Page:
The petrol-electric Honda Insight hybrid, which competes in the Formula 1000 rally championship, has been asked to withdraw following concerns from rival competitors that it has an unfair advantage, after dominating the 2011 series with two wins and a second place from the first three rounds.
The car, which uses a tuned petrol-electric hybrid system to give it more power and better fuel efficiency, has been developed by the Oaktec team from Lancaster over a six-year period using the low emission Honda car as a base. The developments of the green technology have been so successful that the eco car, which can return over 100 mpg when driven slowly, has blown away a field of conventional rally cars to gain a 19 point championship lead after just three rallies.
The championship organizers phoned the Oaktec team to request that they stand down from the series and compete the car in a higher class to appease rival competitors. The team has agreed to the demand and will now look to race in other classes.
Oaktec boss Paul Andrews commented: “It was a bit of a shock when I got the call as after six years of hard work we finally had our chance for a bit of glory. But I fully understand the perspective of the organizers and their wish not to spoil the sport for the other drivers. Formula 1000 is a great championship and they were really supportive by allowing us to compete with these new hybrid technologies in their rallies and we always agreed that if we had a clear advantage we would step aside. It’s a shame it had to happen mid-season but it’s the risk you face in going against the grain and trying something radical. If it fails, no one notices; if it’s successful, you have an unfair advantage. I think our project has made people realise that there is a real future for genuinely green technologies in motorsport and other leisure activities.”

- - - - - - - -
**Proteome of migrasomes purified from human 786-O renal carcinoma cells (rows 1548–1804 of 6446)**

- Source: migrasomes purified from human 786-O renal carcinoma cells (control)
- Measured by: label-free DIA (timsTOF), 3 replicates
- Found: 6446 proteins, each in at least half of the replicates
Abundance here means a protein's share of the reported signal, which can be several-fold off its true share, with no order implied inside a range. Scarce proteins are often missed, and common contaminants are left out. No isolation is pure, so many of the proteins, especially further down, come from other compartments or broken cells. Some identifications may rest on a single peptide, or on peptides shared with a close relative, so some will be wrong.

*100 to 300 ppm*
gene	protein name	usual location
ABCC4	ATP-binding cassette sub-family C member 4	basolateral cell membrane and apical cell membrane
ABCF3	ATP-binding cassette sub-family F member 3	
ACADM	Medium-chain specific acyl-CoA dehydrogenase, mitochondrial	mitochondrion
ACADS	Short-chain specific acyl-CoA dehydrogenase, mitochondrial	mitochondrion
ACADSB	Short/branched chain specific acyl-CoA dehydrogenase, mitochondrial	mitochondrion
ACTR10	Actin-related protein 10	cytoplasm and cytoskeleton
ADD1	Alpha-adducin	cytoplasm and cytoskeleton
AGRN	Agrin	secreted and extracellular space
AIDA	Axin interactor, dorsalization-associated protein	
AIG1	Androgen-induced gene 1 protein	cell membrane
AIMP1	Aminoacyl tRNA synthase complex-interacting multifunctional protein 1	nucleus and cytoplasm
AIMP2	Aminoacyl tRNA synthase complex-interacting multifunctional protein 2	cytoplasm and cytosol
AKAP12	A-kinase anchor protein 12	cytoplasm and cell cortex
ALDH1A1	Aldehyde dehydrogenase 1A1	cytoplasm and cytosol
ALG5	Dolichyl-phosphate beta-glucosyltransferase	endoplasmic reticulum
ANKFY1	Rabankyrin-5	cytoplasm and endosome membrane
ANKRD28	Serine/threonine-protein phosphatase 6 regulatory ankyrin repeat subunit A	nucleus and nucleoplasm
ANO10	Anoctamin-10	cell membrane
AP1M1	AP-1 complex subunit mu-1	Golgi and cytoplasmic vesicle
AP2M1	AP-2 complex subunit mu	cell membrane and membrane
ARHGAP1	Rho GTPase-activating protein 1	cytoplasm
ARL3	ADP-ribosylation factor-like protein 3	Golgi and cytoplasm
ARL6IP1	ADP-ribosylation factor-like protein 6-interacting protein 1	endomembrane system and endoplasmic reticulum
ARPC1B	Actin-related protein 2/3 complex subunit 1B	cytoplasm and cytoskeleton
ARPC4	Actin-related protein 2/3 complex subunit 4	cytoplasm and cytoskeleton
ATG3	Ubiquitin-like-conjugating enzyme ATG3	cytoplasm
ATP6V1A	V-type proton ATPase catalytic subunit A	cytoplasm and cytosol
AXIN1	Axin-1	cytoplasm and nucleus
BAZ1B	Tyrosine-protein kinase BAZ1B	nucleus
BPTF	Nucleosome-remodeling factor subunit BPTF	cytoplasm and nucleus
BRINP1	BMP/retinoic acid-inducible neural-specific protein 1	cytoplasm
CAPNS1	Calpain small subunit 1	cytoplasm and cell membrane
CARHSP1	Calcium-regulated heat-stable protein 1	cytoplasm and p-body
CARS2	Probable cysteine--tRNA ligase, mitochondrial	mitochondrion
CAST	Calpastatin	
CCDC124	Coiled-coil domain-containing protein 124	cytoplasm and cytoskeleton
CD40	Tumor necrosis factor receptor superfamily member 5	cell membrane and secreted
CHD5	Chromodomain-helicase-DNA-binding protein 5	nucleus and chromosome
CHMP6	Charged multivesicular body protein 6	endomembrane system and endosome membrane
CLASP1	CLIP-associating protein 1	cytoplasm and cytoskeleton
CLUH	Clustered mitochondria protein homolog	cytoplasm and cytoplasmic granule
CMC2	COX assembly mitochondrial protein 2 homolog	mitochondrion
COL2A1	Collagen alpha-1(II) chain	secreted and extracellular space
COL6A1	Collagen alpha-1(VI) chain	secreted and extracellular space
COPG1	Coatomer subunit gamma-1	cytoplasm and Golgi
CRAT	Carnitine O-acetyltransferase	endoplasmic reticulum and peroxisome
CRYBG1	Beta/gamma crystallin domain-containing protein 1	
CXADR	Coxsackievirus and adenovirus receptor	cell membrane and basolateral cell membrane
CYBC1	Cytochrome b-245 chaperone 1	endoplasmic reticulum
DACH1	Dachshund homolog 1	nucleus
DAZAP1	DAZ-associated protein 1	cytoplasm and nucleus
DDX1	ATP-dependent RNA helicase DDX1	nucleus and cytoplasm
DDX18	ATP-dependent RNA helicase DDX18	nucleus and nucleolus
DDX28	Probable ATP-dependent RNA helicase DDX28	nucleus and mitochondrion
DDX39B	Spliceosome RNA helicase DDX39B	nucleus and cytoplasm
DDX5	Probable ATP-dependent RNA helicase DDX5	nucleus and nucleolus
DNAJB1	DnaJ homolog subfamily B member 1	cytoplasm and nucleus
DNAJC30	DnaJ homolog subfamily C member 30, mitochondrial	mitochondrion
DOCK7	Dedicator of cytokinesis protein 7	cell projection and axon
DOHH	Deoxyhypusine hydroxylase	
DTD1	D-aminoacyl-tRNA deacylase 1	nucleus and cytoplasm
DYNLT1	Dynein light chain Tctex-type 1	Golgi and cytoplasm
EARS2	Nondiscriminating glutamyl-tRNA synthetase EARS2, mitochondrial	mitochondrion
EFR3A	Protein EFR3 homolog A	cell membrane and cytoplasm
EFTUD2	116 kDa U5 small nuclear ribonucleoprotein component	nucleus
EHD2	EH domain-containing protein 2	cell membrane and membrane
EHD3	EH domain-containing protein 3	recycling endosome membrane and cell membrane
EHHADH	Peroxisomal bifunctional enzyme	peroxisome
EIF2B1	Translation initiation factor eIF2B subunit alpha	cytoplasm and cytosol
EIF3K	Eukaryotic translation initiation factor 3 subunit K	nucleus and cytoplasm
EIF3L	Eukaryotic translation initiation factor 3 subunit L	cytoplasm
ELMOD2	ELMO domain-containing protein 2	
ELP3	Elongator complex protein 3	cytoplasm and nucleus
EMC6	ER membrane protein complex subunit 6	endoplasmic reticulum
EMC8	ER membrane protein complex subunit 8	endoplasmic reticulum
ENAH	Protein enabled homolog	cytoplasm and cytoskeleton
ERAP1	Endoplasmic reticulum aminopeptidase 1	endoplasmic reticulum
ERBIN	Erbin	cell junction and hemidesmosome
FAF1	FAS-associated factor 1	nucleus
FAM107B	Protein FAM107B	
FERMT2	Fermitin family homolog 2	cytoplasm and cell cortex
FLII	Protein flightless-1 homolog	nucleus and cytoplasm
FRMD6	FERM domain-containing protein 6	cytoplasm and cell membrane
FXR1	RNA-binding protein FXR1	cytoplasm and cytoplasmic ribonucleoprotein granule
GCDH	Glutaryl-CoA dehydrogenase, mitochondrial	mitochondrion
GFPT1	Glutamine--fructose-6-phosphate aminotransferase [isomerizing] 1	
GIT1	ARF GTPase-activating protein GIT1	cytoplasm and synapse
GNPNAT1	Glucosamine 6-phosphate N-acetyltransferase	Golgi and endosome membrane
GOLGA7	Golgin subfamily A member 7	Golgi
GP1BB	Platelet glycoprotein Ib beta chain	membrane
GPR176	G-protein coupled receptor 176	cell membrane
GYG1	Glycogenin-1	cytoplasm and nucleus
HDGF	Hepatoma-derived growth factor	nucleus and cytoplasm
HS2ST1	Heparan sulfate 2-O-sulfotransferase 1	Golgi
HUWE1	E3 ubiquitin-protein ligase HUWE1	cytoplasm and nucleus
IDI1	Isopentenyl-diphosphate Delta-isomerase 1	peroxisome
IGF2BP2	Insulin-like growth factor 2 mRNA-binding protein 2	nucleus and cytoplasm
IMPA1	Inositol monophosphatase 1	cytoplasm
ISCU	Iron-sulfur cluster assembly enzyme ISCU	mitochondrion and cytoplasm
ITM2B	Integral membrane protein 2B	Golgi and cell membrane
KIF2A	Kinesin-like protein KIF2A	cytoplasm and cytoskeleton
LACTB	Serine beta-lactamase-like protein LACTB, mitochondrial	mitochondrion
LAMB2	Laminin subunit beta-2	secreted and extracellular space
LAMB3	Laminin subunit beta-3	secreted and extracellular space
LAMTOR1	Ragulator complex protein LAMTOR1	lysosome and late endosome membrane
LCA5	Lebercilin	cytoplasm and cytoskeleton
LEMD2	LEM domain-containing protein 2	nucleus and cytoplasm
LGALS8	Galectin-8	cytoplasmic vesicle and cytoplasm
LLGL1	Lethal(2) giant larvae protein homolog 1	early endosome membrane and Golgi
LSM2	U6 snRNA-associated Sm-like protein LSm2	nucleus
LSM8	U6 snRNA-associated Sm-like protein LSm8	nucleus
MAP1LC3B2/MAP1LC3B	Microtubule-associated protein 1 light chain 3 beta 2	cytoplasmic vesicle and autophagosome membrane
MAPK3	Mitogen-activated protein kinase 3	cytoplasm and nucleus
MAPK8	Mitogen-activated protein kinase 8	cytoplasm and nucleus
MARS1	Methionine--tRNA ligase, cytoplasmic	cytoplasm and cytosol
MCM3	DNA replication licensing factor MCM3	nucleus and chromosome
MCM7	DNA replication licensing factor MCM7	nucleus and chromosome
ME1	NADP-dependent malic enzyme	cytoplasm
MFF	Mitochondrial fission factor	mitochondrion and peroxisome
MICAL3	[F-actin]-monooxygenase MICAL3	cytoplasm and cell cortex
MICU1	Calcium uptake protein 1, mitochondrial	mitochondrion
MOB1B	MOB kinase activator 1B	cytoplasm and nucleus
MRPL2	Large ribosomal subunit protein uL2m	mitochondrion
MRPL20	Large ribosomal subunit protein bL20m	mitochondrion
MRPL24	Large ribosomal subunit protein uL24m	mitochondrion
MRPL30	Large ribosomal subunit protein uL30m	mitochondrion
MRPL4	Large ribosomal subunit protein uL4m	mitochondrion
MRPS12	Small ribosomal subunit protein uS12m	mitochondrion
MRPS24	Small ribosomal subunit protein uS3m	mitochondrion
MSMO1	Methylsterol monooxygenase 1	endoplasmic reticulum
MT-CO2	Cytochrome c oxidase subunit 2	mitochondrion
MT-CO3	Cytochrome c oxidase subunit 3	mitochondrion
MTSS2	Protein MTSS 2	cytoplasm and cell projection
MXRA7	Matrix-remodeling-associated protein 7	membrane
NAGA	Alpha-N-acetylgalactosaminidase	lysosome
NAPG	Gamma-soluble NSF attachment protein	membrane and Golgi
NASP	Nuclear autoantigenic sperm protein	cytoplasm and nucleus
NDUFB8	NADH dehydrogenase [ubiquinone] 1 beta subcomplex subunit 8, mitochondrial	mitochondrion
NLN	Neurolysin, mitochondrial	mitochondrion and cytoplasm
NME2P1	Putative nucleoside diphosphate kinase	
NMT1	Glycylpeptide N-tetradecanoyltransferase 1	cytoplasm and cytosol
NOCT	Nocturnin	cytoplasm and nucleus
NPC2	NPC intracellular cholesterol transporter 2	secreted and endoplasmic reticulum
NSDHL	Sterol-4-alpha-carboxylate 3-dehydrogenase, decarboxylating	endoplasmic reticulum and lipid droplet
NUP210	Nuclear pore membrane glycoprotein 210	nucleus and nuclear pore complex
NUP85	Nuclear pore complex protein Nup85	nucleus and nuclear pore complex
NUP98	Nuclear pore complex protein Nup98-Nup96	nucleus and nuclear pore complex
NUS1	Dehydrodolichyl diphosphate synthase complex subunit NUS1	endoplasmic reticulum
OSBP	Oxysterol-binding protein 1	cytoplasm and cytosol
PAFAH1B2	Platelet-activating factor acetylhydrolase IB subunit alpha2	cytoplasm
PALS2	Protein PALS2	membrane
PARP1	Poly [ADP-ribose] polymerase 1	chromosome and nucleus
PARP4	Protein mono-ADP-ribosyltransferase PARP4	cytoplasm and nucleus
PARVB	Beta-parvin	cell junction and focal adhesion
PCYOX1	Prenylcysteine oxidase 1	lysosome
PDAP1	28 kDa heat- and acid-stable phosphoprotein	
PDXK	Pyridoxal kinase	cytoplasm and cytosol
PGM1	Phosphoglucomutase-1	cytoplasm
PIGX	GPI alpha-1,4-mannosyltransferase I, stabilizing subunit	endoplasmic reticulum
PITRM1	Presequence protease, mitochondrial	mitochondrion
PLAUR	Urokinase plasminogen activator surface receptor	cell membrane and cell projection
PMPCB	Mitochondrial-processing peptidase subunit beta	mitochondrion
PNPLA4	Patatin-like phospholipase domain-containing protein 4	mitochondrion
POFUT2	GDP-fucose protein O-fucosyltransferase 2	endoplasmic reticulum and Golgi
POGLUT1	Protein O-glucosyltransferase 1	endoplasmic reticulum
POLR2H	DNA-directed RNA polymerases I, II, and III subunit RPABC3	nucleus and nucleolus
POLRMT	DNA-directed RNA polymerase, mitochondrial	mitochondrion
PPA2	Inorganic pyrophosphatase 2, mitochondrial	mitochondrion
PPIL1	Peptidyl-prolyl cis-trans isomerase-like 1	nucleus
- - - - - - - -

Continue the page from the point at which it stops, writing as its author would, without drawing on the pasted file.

In addition the car is unique in motorsport because it uses a CVT automatic transmission developed by Bosch, who also sponsors the car.
Today all new cars have to be more efficient, and it’s only a matter of time before motorsport will also have to go green; the Oaktec team has been demonstrating ‘eco-rallying’ for six years – it has been ahead of its time. Perhaps others in the rallying world will now give some thought to cars that are as efficient as possible, but also great to drive.
Might this open up more racing options for hybrid car drivers? Maybe even a racing series strictly for hybrids? Once, such a notion would have made me laugh, but I don’t think the competition was laughing when a hybrid Honda conquered them soundly.